What's Brewing: Session Lesson, Revisited
Last October, we explained how to have a craft beer tasting at home by laying out a few basic ground rules on how to choose, pour, and taste. Last weekend, we hosted a potluck tasting at our apartment, and revisited our own guidelines to figure out how to make them better. Let’s revisit said ground rules, shall we?
Step 1: Stock Up.
We originally suggested choosing six brews or fewer to keep your palate from wearing out. Our bottle tally? Probably close to 50 (we ended up trying about 38 total). With 25 guests in attendance, and nearly every one contributing a bottle or three, including our pre-existing stash, we had literally more beer than we could sample in an evening. Was this okay? Damn right it was. Is 38 bottles too many? Come on, you don’t need us to answer that, do you?
Addendum: Make sure you clear out ample space in the fridge to keep all those bottles chilled. Also, have a sweet play list or record selection ready to go before guests arrive. We suggest the Black Keys’ Rubber Factory, Clive Tanaka y Su Orquesta’s Jet Set Siempre No. 1, and A Tribe Called Quest’s Midnight Marauders, among others.
Step 2: Buy from local vendors with knowledgeable staff.
Nearly all our beer was purchased from local vendors like Craft Beer Cellar and Marty’s, or sent across the country thanks to moms with access to west coast breweries. With three Formaggio Kitchen staffers on board, their stores were tapped as well.
Addendum: With four home brews (one of our own, three from a friend), buying local now includes your friendly neighborhood home brew supply store, like Modern Homebrew Emporium.
Step 3: Consider choosing beers based on the season.
Most of the time, we’re on board with seasonal selections. But our beefy lineup included a wieldy assortment of styles from brewers all over the country like Russian River, New Belgium, Stone, Pretty Things, Hill Farmstead, Port Brewing, and Jolly Pumpkin.
Addendum: Variety is indeed the spice of life.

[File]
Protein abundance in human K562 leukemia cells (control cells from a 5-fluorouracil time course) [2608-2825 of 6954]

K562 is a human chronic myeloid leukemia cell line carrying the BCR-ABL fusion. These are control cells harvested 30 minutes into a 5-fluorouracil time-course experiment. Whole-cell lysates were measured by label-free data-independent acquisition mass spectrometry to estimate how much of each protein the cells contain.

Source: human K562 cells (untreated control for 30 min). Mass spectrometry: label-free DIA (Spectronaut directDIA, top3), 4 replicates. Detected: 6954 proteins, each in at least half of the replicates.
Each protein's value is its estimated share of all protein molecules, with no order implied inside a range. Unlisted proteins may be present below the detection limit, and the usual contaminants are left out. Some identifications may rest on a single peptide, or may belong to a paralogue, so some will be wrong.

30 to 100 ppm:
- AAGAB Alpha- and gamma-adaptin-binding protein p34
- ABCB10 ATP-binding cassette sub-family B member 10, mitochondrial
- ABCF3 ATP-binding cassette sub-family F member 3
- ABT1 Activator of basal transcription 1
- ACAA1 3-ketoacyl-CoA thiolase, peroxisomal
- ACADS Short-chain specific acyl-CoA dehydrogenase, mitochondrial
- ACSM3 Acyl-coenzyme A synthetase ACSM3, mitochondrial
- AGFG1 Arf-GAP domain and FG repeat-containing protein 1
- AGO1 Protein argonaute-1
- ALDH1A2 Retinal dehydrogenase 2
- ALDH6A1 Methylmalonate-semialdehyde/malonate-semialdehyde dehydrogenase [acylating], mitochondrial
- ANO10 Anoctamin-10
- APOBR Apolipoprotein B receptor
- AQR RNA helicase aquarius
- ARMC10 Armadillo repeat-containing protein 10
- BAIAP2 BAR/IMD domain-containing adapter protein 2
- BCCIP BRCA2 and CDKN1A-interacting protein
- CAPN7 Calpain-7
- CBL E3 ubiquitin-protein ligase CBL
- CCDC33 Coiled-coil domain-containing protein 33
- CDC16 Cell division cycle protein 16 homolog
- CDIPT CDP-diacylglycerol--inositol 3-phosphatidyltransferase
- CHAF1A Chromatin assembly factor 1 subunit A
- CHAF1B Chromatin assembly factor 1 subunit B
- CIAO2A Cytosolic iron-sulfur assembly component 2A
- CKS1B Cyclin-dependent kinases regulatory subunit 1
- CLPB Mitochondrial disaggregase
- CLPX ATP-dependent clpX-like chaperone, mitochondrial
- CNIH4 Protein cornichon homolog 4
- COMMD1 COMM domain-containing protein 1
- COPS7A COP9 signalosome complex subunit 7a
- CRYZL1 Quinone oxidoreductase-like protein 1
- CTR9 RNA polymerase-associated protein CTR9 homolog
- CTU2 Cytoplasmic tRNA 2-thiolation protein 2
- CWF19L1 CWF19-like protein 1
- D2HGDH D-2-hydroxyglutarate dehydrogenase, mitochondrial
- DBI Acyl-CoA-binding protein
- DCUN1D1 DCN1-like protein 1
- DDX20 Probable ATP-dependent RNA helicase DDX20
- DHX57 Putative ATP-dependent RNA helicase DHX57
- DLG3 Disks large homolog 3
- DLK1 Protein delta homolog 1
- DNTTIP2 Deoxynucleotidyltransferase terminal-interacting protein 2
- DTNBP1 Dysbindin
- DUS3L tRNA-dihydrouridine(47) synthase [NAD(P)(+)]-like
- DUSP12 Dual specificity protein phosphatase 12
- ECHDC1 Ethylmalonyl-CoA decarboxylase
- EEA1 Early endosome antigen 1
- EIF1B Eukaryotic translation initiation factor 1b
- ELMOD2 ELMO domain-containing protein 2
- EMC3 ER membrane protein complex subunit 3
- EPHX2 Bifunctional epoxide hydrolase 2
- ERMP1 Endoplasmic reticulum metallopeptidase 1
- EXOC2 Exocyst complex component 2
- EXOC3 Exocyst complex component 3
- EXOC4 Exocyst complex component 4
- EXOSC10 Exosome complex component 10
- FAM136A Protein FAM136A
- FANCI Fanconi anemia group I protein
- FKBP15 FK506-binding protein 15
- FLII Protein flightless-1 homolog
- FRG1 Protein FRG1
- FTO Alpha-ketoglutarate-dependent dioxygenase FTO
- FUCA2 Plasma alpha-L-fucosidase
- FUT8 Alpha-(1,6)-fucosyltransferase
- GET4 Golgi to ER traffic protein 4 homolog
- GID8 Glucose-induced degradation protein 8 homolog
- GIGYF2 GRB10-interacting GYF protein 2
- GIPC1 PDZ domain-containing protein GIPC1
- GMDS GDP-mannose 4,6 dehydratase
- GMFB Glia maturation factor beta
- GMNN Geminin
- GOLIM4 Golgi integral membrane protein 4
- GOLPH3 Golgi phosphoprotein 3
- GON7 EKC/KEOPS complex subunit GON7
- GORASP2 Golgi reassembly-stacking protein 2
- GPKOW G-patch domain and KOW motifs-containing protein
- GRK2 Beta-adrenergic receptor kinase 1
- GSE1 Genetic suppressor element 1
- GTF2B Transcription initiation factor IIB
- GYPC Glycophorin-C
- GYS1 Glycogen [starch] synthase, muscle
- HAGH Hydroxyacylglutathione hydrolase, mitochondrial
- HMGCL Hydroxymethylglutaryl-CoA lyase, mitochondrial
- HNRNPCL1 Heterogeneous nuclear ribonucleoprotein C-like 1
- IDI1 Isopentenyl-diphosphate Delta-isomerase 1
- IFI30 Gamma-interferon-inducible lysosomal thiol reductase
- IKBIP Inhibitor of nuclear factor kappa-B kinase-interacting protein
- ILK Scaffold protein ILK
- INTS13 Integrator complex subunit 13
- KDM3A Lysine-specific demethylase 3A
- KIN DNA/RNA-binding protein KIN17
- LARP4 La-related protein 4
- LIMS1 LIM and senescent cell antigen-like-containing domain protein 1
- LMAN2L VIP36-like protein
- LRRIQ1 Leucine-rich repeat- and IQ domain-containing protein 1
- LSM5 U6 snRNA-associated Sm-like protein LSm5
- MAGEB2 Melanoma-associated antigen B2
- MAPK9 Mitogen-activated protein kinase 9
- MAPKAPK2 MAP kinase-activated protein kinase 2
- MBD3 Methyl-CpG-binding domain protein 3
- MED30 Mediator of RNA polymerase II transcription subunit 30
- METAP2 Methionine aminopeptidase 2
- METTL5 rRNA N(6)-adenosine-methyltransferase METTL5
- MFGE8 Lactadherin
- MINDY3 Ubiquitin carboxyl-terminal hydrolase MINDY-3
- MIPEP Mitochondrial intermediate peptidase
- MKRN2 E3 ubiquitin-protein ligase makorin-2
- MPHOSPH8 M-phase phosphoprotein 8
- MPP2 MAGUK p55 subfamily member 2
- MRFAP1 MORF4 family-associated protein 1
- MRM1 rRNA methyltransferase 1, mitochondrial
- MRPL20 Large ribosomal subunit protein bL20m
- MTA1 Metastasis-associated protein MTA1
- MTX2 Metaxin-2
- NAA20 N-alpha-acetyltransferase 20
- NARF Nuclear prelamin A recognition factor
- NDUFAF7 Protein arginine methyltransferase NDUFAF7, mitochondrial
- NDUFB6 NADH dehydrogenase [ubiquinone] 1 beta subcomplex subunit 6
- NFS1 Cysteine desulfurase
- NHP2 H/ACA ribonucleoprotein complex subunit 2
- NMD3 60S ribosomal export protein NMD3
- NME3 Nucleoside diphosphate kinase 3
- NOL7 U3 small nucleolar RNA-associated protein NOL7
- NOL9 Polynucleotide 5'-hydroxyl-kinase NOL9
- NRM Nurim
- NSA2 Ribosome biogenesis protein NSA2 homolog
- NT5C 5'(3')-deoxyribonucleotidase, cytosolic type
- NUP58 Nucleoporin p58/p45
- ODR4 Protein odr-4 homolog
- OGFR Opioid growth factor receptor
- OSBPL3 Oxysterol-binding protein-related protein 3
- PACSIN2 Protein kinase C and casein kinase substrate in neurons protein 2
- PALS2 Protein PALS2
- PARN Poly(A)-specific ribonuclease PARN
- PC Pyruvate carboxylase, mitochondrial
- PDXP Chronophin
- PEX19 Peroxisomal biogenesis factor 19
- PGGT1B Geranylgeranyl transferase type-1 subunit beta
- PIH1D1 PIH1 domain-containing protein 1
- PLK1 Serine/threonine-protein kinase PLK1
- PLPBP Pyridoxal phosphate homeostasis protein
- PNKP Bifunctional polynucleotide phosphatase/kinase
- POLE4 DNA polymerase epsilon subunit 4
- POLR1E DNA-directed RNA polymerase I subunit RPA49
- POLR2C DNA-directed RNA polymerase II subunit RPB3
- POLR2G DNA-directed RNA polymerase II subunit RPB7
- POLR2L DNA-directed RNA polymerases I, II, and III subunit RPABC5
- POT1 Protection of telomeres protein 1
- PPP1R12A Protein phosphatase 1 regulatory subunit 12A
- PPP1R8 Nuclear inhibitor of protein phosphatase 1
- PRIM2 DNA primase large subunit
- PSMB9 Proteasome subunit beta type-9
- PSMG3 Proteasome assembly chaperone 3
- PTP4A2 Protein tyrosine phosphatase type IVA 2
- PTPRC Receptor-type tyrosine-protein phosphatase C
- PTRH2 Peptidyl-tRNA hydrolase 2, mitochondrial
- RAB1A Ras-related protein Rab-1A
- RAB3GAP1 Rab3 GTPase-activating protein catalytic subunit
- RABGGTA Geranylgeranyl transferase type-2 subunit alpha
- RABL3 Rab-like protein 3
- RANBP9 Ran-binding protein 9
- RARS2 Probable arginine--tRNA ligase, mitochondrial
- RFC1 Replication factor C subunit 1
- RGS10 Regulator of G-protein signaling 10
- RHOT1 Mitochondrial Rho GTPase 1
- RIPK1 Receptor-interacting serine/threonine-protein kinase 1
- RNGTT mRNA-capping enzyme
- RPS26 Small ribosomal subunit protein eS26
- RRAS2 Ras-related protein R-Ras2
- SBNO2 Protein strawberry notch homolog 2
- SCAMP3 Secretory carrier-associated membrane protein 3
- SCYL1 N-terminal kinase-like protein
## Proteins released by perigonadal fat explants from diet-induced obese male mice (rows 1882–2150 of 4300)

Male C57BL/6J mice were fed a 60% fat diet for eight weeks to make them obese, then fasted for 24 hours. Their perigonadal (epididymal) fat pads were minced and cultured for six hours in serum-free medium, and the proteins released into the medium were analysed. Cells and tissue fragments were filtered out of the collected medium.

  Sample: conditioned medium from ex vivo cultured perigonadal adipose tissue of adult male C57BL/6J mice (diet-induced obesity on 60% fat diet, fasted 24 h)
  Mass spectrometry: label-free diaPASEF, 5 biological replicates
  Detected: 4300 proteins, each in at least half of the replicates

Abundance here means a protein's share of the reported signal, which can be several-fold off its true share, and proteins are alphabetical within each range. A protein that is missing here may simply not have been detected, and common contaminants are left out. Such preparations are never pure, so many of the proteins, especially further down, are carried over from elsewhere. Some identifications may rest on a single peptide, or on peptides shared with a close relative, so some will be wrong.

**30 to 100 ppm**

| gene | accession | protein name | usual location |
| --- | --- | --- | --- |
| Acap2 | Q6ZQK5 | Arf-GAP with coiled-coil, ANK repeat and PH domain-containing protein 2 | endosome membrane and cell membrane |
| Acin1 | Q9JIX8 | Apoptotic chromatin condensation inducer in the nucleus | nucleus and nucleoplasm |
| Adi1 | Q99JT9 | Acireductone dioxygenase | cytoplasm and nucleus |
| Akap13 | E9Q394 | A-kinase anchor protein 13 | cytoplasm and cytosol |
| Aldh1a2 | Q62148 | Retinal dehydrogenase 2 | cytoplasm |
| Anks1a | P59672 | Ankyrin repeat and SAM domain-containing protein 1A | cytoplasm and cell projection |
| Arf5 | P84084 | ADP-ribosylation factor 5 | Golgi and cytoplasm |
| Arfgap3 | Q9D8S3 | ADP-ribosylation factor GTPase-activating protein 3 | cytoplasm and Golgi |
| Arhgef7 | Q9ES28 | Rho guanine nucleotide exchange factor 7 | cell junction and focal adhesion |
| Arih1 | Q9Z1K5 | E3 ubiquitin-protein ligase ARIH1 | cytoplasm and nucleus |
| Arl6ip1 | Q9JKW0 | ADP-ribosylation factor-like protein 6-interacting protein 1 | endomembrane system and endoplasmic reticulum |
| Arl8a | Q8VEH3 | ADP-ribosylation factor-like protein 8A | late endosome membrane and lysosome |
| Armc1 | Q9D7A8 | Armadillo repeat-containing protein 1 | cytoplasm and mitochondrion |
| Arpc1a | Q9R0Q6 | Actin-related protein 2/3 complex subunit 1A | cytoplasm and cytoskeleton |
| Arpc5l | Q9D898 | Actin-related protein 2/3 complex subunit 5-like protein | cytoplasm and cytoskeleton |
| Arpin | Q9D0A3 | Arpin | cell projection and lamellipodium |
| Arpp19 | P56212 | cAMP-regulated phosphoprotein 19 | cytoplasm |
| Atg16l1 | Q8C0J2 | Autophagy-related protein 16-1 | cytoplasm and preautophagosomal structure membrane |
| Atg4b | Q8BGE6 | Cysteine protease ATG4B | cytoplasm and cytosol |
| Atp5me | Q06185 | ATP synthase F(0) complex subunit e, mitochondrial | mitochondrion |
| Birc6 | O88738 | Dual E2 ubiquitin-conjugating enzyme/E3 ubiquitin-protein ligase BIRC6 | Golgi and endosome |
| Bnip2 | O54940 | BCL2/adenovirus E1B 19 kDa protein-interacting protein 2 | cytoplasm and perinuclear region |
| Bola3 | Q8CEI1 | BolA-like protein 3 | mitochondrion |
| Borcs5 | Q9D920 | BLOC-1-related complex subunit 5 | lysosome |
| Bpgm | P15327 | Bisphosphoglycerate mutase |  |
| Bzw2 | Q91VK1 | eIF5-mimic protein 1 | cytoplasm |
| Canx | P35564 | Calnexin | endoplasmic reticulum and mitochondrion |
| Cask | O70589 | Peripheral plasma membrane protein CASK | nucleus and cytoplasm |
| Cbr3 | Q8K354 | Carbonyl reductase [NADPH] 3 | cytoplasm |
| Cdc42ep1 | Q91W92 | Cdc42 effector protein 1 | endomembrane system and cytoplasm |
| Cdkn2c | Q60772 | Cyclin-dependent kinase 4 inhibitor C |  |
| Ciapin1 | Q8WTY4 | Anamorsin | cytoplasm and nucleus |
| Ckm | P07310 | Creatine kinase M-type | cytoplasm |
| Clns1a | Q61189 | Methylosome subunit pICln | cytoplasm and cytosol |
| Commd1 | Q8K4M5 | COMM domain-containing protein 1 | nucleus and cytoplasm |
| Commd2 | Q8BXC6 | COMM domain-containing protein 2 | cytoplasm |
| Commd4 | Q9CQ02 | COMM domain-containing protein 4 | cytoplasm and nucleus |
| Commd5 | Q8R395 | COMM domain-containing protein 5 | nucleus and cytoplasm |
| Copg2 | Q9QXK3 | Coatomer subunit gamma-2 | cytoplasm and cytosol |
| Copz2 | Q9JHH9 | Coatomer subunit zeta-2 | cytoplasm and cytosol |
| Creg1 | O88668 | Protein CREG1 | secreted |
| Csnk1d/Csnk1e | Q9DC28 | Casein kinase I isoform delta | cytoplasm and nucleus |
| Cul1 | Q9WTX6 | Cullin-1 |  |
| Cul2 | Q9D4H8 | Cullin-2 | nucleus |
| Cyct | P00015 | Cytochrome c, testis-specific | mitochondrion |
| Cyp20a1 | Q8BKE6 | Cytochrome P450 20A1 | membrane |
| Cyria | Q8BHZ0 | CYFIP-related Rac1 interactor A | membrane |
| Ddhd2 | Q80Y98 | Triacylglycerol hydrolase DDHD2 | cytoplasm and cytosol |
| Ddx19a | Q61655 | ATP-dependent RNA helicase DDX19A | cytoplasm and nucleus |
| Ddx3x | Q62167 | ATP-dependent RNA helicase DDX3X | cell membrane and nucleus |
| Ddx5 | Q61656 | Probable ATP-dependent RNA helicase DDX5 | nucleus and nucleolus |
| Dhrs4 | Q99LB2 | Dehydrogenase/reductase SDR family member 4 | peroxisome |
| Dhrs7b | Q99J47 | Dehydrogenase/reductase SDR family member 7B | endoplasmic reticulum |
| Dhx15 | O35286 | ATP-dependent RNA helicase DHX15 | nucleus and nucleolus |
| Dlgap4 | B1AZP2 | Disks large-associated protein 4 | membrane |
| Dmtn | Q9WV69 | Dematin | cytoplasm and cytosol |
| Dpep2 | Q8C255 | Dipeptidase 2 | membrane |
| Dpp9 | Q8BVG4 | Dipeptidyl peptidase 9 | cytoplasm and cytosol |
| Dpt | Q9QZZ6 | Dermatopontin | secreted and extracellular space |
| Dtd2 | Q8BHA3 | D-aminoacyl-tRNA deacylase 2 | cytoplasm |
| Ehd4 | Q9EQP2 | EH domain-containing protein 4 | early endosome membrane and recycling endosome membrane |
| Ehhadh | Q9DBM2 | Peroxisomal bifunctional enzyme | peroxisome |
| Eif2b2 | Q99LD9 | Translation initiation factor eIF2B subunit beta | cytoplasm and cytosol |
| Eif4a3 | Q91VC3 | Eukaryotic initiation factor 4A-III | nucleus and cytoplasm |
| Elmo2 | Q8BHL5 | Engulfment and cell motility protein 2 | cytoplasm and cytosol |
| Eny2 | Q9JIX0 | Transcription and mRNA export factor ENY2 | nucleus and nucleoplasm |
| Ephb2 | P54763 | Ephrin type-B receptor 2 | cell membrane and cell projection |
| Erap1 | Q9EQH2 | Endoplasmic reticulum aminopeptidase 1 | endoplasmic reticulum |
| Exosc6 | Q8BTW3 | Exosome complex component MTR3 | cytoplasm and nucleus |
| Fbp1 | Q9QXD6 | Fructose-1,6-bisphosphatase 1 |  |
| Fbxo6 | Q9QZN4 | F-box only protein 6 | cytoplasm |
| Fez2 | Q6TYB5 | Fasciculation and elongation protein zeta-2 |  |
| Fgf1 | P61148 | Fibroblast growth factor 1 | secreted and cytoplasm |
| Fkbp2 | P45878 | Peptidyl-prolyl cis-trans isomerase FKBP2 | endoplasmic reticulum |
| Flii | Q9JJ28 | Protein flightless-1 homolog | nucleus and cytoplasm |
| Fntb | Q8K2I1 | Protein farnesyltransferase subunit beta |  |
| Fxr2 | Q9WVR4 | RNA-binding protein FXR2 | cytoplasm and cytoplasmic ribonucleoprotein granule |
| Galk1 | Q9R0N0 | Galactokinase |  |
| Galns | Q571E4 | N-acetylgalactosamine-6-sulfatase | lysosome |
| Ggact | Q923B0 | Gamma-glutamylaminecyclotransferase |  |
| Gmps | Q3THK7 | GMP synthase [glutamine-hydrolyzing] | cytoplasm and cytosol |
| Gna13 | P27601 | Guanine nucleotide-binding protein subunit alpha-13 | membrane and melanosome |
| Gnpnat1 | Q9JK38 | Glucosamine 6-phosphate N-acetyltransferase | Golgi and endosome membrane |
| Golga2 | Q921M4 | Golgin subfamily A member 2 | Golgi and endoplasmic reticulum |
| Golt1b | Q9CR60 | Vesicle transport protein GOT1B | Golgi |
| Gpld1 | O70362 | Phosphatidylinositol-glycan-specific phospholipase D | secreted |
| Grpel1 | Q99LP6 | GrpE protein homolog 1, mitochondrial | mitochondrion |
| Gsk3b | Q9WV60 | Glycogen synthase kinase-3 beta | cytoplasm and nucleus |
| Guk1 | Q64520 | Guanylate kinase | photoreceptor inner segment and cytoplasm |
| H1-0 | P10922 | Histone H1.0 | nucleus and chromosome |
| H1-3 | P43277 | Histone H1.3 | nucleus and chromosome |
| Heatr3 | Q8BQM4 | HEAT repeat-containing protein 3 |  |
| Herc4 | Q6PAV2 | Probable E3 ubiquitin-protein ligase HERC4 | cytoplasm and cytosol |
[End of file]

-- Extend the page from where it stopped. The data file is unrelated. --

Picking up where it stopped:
Step 4: Know your pouring basics and glassware.
We had covered in that we do know our pouring basics. But with only five stemmed wine glasses left in our paltry cupboards (thanks to an accident-prone roommate), we had to call in for reinforcements. Our friends down the street were kind enough to bring in extra Sam Adams tasting glasses — plastic cups are only to be used for beer sodas like MGD and Coors Light.
Addendum: Use blue painter’s tape and a Sharpie to make a name label for your glass. The combination of snacks, bottles, glasses, and bodies means you’re bound to misplace it at least once.
Step 5: Taste in order of flavor intensity and alcohol content.
This remains good advice, and our goal was to strategize and organize tastings based on this suggestion. But it just didn’t work, namely because by the time we’d finished one beer, three more people and six more bottles appeared in their place. We did, however, keep heavier, sweeter varieties for later.
Addendum: It’s hard to know what a beer tastes like when you’ve never had it, and the person who brought it tells you how amazing it is, and so maybe you just open it right then and there.
Step 6: Be a careful observer.
And how! Smelling and tasting 38 beers over the course of five hours was intense, but taking the time to sift out flavors, similarities, and differences is what gives you the vocabulary to talk about what you taste, and ability to put different beers in context.